Professor Melinda Edwards shares practical tips on how ethical decision-making frameworks can be methodically applied by decision makers charged with standing-down, mobilising or redeploying staff to keep their businesses afloat.
Whatever your position, navigating practical ethical dilemmas in the workplace can be challenging. There is no substitute for well-reasoned and practical ethical skills, but we rarely have the opportunity to explore and develop them.
Typically, in the aftermath to an ethical failure, focus goes to the formal mechanisms that leaders have designed and implemented: codes, compliance frameworks and policy documents. Whilst these are important, the Hayne Inquiry proves that alone they are not enough,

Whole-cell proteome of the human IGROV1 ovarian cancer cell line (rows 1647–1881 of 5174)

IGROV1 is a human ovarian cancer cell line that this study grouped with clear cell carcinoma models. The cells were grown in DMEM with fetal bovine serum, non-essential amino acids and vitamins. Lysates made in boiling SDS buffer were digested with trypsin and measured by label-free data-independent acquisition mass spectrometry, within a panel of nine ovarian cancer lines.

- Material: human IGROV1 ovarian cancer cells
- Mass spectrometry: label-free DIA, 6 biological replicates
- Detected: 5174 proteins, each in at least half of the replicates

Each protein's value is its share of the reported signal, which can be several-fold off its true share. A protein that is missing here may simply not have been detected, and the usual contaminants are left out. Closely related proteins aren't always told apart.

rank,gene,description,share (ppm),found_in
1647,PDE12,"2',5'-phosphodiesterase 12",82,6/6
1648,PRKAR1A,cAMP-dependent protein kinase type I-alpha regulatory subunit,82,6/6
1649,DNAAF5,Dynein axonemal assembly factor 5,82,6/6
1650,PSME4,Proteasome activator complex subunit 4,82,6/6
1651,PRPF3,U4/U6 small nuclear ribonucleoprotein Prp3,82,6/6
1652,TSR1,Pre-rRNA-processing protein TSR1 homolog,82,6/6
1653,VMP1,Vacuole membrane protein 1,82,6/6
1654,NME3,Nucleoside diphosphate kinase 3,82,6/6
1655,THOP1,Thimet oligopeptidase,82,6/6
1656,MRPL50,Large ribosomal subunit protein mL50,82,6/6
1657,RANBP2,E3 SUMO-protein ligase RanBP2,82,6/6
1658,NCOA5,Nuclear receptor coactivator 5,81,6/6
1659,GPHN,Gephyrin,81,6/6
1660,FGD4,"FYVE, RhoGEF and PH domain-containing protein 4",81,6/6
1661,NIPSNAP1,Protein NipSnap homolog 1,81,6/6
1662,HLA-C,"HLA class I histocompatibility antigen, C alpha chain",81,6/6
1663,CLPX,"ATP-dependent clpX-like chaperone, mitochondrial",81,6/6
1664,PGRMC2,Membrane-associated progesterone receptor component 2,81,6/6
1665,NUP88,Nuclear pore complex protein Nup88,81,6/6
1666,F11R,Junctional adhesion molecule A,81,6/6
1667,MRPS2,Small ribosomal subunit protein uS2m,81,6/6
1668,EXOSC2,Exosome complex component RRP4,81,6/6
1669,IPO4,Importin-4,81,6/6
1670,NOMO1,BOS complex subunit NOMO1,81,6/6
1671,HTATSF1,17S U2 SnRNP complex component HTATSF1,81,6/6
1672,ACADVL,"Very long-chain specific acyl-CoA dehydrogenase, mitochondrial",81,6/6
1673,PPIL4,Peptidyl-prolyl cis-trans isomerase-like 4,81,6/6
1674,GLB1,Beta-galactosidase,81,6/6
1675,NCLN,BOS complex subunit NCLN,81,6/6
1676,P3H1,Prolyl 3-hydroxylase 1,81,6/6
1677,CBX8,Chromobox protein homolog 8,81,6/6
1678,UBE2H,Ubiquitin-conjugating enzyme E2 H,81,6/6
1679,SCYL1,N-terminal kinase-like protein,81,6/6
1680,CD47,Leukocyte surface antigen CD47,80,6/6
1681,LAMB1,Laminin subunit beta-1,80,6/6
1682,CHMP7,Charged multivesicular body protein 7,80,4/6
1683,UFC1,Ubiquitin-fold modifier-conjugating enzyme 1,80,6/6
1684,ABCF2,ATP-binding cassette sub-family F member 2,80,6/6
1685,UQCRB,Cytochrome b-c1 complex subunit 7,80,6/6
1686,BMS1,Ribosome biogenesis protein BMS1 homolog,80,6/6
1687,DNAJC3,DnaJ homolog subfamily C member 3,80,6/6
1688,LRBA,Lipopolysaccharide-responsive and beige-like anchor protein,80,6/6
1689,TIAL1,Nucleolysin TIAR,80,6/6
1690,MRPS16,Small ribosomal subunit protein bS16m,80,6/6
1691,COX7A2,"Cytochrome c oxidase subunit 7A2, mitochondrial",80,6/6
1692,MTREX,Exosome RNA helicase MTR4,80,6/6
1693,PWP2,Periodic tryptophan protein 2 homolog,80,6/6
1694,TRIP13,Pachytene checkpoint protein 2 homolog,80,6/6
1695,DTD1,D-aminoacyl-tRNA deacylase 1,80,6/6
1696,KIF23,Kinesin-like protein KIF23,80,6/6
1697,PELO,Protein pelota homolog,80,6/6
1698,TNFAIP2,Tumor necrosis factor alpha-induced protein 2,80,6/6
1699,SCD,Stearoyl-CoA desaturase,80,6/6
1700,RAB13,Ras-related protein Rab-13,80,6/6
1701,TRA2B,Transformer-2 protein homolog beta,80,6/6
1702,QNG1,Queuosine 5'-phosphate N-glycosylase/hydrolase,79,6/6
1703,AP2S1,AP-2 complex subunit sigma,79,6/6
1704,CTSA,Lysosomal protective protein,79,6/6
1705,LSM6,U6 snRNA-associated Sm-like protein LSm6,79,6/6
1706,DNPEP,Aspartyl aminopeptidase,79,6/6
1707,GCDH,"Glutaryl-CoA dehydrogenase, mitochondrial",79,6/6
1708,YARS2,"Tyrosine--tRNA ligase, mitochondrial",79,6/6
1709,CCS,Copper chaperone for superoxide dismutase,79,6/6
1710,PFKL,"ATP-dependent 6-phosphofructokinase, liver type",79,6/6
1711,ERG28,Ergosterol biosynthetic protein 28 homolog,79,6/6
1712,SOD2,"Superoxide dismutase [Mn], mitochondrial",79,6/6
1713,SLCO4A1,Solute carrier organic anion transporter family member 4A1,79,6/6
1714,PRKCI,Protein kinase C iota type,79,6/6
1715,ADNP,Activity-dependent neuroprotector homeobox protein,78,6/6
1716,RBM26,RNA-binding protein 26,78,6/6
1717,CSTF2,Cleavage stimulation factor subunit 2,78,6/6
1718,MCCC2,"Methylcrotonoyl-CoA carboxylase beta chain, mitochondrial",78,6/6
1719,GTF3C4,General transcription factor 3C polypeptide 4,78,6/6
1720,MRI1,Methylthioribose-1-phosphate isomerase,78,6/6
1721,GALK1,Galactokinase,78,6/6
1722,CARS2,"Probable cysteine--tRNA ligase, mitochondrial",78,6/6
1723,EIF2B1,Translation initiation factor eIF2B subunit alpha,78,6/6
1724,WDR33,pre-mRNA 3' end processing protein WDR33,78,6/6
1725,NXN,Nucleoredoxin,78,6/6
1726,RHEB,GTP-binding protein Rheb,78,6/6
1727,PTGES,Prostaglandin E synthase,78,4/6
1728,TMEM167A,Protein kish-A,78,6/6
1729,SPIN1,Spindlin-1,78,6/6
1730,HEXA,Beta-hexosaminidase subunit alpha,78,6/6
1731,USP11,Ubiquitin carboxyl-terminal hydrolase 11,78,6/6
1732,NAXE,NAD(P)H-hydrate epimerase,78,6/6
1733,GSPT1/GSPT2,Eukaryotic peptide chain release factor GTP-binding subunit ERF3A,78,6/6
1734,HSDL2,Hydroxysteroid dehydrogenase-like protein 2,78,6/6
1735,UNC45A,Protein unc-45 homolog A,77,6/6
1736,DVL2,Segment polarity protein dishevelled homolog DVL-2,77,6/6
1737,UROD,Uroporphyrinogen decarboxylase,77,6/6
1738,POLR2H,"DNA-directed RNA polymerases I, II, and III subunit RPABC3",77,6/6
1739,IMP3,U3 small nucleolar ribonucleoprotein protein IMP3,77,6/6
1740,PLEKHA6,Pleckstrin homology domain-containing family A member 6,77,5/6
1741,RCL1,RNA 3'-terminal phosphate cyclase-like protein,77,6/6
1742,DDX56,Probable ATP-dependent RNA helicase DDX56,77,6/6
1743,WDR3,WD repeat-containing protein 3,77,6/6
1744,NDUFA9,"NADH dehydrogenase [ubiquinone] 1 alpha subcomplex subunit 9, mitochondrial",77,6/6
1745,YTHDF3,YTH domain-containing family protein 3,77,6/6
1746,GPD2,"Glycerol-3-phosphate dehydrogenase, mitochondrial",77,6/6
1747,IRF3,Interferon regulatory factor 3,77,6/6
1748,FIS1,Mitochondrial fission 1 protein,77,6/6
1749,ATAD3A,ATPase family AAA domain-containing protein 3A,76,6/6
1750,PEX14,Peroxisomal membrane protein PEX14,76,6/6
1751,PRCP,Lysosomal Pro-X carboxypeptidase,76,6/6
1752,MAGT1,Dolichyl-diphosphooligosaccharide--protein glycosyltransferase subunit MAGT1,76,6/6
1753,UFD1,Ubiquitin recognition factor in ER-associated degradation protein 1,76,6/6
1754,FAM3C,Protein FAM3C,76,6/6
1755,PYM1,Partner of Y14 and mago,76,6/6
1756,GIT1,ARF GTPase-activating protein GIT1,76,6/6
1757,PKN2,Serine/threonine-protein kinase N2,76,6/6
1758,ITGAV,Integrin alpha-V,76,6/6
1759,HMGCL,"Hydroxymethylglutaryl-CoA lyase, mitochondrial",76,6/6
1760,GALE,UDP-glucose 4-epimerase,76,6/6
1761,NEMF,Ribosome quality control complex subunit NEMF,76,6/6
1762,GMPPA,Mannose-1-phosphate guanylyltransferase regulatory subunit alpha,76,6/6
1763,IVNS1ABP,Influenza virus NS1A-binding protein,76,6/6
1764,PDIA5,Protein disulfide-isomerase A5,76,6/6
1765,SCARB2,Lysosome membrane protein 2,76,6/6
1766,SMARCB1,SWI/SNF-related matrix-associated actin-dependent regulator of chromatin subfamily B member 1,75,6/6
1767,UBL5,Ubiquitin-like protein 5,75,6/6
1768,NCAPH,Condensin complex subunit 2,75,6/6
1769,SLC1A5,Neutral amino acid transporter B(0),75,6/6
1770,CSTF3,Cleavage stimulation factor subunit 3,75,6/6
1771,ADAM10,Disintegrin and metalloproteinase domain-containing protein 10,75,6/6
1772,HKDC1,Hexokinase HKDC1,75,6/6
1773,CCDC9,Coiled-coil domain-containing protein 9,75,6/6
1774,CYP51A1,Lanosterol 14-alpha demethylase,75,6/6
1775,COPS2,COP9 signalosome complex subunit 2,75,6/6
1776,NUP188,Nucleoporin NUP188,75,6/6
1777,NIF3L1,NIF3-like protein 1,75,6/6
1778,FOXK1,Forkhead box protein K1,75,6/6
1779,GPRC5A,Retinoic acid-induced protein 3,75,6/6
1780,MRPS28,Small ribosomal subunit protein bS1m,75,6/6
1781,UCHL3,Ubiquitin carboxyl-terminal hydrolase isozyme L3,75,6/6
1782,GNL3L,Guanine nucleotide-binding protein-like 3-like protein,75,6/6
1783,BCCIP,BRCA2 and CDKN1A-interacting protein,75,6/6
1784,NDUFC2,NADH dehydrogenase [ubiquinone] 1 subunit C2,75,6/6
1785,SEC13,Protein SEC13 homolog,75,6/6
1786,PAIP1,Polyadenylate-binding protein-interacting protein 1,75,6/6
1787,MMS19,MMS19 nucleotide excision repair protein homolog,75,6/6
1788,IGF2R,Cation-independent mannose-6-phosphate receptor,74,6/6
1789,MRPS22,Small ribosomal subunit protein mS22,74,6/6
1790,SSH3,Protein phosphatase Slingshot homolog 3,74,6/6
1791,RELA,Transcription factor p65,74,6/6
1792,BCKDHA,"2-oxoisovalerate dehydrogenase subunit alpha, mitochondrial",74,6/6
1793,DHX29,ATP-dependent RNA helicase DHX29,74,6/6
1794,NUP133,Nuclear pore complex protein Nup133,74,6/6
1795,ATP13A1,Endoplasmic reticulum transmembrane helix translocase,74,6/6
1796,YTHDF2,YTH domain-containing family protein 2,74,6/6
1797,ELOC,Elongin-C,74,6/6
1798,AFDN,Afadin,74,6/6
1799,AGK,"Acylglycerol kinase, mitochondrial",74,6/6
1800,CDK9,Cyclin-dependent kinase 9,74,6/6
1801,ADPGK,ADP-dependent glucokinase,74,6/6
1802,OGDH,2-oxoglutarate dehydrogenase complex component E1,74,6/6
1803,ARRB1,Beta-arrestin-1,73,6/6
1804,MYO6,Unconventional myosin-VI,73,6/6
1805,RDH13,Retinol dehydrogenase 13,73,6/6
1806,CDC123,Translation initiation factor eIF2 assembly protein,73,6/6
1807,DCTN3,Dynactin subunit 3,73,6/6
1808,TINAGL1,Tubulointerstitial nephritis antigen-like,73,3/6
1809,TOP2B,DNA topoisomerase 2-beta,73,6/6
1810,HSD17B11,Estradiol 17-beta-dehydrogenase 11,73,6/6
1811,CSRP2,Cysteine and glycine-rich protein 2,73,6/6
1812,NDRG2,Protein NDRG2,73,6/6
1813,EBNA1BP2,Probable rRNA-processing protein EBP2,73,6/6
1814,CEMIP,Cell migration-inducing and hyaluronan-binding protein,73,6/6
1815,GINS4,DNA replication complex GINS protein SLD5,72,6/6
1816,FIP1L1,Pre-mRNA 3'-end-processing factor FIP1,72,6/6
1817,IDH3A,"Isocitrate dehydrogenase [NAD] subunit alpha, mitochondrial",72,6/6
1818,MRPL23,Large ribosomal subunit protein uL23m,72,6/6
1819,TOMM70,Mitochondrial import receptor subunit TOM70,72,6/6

Whether they’re competing for customers or funding, private and public organisations alike need every competitive advantage they can get to survive and thrive. And as people become more savvy about where their money is going, one such advantage has become increasingly clear — doing the right thing.
The modern world is filled with loopholes and rationalisations to excuse and justify bad behaviour. But according to Professor Melinda Edwards, that’s why knowing how to make ethical decisions is more important than ever.
Australia has seen its fair share of royal commissions: from construction in 2001 to financial services and aged care in 2019, … just go to Wikipedia and look at the list. So imagine your insurance firm is next. Far-fetched? Well, consider the emerging practice to tie insurance policies…
The future is here. 5G is about to change the way we use the internet in Australia. In fact, in some parts of Australia, this new technology has already begun to be rolled out.
…they each represent an uncomfortable blot on the current ethical landscape in Australia.
Ethics, Values, Ideals, Visions, Dreams, ball tampering… Where did it all go wrong? It’s time to ask some deeper questions.